AUP student taking a photo of the Seine during Orientation.

George and Irina Schaeffer Center

International Research Workshop: Early Holocaust Remembrance in the Jewish Press, from the Second World War to the 1960s

The Schaeffer Center (Q-709) | 6, rue du Colonel Combes
Monday, November 25, 2019 - 10:10

Scholarly works dealing with early Jewish remembrance of the Holocaust have mainly focused on documentation efforts, historiographical writings, testimonies, Yisker-books, commemorations, and monuments, among other topics. In such works, the Jewish press has been extensively mobilized by scholars as a privileged source of information on communal initiatives and perspectives. Indeed, as means for the circulation of information on Jewish persecutions since the very moment when thesewere taking place, Jewish journals have also become important vehicles for the spreading of knowledge on the Holocaust in the early postwar years. Nonetheless, if the relevance of the Jewish press as a historical source has been widely acknowledged, this media still needs to be approached as a subject of study in itself, alongside with other commemorative endeavors. 

By transmitting a great variety of Holocaust writings in the early postwar years, the Jewish press has significantly shaped the understanding of the Jewish past within the communities it was addressed tothrough its major informative and commemorative role. Moreover, editors and journalists of the Jewish press worldwide very often adopted positions of their own with respect to the meanings of the past expressed in their writings. Hence, this workshop regards Jewish journals as vehicles for early Holocaust memory, and simultaneously as institutional actors with their own memorial agendas. 


Questions proposed to be addressed by participants in their papers: 

  • What were the continuities or differences between the wartime Jewish press (a free one in countries spared by Nazi occupation and a clandestine one in Nazi-occupied Europe) and the postwar Jewish press?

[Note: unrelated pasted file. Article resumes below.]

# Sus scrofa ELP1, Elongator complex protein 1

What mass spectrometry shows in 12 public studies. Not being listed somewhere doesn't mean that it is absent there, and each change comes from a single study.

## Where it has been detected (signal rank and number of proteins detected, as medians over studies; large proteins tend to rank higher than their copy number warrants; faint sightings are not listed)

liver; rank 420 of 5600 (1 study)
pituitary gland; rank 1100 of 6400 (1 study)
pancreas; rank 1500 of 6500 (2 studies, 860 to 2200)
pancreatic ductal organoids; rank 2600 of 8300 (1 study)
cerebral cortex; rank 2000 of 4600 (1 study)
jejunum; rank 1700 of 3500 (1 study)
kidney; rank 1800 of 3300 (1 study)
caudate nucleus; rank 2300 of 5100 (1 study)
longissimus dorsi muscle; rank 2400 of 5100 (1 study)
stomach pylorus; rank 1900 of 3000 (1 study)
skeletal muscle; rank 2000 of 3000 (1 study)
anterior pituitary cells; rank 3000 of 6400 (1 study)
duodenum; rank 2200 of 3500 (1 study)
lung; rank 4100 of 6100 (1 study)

• Which topics related to the Holocaust have circulated in the Jewish press? 

  • What kind/genre of texts were published? (Testimonies? Historical writings? Fiction? Poetry?News? Opinion?) 

  • What were the specificities of the treatment of the Holocaust in the Jewish press, compared to books? 

  • Which audience did the Jewish press reach to, compared to other printed materials? 

  • Who wrote about the Holocaust in the Jewish press? Was the readership involved in the elaboration of Holocaust memory? 

  • What was the editorial position of the journal(s) under consideration? Were there contesting visions within the same journal? 

  • Was there a dialogue between the Jewish press and other Jewish or non-Jewish media?  

  • How have images printed in the Jewish press (pictures, drawings, cartoons) contributed to the construction of a Holocaust visual culture? 

  • To what extent was the Jewish press transnational? For instance, can we speak of the Yiddish press as being always transnational? 

  • What were the particularities of Holocaust writings circulating in the Jewish press in languages other than Yiddish? Was the Jewish press able to reach a non-Jewish audience by using non-Jewish languages? 

  • How can we appeal to quantitative methods to study the place and evolution of the Holocaust as a topic in the Jewish press? 



Malena Chinski (EHESS) 

Constance Pâris de Bollardière (The American University of Paris) 

Simon Perego (LabEx EHNE/Sorbonne Université) 

Miriam Schulz (Columbia University)